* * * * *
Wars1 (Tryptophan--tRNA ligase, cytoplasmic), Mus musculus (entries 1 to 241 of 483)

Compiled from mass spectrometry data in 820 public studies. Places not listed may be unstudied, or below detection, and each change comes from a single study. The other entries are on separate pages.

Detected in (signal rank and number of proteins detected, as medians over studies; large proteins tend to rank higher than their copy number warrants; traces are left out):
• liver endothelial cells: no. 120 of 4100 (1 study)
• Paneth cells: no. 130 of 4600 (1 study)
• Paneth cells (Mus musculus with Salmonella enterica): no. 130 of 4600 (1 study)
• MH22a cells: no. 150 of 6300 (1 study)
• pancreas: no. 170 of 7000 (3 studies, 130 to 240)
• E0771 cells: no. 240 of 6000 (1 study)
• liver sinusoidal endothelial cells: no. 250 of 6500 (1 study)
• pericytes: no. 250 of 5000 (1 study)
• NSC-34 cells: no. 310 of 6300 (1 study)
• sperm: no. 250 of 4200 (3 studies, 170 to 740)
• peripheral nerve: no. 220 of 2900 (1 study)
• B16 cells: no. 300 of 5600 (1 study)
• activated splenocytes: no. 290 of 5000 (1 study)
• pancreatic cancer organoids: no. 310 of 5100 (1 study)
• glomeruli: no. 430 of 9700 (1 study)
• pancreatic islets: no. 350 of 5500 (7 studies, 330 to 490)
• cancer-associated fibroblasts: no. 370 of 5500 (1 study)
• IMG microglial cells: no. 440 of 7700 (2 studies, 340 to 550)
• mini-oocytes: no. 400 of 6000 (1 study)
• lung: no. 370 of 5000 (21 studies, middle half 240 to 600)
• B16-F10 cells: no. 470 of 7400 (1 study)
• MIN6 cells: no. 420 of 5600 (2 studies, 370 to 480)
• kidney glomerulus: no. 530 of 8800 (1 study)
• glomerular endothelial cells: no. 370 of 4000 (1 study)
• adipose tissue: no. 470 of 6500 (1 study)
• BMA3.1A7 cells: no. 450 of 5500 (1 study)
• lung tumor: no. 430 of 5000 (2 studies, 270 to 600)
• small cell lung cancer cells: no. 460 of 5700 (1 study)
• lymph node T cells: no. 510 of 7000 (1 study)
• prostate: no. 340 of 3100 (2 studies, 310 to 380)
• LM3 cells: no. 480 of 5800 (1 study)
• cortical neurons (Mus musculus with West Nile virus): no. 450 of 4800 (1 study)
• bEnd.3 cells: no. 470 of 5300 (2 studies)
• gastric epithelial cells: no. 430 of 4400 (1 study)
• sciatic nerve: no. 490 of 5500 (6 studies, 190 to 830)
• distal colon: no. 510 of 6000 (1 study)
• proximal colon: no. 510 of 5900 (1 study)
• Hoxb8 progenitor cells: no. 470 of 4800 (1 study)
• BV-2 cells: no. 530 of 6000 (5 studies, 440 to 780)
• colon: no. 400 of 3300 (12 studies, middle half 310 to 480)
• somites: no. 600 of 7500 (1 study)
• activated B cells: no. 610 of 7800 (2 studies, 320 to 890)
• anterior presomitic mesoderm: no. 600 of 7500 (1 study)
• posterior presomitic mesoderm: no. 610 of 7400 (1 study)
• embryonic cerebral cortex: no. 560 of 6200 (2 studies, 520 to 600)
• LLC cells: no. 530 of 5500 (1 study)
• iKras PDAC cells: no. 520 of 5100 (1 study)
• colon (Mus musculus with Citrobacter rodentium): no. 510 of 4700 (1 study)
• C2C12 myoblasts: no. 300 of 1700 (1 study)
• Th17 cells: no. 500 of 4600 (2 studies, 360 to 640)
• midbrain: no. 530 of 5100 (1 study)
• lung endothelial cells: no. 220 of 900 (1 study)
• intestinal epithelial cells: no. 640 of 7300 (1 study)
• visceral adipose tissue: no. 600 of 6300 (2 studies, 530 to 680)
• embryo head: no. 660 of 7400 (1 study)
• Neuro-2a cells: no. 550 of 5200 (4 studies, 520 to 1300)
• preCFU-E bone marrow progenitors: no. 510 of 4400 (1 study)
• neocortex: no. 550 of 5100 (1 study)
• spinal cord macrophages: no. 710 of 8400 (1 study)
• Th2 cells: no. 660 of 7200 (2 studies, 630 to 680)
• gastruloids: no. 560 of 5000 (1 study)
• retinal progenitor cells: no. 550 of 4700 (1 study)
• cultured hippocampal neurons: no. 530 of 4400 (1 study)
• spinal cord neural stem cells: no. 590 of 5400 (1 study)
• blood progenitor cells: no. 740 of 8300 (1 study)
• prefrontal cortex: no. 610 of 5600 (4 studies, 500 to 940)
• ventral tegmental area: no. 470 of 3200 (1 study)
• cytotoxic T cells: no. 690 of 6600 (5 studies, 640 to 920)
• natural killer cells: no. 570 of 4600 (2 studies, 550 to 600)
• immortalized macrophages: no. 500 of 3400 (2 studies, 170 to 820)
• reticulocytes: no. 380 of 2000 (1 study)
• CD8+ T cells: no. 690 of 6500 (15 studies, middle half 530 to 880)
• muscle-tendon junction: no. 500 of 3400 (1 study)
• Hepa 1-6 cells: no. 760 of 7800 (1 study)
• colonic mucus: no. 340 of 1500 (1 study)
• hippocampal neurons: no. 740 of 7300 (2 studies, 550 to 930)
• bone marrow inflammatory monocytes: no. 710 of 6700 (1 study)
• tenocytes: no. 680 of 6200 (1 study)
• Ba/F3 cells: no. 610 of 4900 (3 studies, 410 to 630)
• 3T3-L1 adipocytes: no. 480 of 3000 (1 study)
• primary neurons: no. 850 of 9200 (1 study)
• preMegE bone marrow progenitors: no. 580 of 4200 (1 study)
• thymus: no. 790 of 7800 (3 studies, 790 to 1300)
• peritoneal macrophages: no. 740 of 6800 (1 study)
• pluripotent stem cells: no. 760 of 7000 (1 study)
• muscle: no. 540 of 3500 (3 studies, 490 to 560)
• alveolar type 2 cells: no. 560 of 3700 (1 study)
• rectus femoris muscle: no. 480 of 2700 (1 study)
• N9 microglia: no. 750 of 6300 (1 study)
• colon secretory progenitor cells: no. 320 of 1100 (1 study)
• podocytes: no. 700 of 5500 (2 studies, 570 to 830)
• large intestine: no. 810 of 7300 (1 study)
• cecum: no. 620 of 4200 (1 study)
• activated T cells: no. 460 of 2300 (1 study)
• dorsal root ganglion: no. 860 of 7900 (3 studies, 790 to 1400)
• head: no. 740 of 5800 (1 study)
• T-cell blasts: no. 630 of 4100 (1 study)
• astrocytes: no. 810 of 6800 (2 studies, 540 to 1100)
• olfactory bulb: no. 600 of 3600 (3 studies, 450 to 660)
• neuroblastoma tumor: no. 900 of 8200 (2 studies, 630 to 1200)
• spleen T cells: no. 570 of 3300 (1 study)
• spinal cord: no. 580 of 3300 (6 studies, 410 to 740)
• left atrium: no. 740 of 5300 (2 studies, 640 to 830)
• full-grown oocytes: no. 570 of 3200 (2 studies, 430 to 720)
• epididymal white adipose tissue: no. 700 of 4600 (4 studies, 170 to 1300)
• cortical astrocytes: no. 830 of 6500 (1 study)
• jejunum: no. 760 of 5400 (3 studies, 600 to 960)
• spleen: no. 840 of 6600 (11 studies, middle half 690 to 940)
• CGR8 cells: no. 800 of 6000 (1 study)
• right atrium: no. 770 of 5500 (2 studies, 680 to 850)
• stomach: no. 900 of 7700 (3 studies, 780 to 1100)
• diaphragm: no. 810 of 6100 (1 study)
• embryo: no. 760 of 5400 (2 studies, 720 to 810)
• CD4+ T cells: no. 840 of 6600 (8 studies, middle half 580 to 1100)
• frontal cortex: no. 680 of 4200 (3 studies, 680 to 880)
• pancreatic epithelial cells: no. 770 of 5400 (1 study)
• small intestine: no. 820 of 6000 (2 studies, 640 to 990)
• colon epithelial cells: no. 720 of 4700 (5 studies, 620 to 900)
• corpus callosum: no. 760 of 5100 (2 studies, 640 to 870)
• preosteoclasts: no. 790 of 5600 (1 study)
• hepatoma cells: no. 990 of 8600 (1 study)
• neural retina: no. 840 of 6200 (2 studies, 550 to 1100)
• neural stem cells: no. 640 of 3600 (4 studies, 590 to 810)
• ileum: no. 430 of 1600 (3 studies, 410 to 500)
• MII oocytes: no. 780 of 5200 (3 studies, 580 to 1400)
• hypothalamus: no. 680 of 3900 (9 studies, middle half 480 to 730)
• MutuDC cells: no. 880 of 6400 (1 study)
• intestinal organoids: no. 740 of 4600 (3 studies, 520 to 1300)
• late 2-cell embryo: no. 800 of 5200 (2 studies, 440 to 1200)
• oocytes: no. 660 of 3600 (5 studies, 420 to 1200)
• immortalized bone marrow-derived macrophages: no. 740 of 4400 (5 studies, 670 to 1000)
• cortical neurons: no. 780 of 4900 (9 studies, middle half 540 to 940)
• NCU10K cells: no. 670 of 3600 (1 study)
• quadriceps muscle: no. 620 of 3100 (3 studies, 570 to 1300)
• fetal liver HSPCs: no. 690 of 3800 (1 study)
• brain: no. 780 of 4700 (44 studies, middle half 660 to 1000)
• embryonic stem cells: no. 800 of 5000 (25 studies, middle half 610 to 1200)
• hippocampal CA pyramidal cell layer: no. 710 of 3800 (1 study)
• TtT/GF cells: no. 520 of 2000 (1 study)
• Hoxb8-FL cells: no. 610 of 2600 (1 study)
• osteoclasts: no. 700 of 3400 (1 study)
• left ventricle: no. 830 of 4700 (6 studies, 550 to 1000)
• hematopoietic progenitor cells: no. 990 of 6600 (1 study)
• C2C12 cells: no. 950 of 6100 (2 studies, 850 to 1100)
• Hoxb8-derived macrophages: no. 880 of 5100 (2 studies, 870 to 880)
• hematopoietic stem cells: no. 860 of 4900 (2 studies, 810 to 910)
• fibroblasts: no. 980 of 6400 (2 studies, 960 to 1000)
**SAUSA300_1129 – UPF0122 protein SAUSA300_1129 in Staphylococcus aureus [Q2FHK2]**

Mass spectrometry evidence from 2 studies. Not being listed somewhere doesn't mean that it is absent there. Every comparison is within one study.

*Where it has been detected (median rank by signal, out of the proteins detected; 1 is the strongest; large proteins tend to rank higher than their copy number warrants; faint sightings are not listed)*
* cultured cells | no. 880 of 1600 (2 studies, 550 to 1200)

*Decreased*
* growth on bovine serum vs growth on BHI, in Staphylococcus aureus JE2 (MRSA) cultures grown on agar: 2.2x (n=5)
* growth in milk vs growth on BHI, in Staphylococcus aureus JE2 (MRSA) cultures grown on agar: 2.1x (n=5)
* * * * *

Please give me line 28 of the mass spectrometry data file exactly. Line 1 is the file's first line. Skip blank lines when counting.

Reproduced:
• adipose tissue: no. 470 of 6500 (1 study)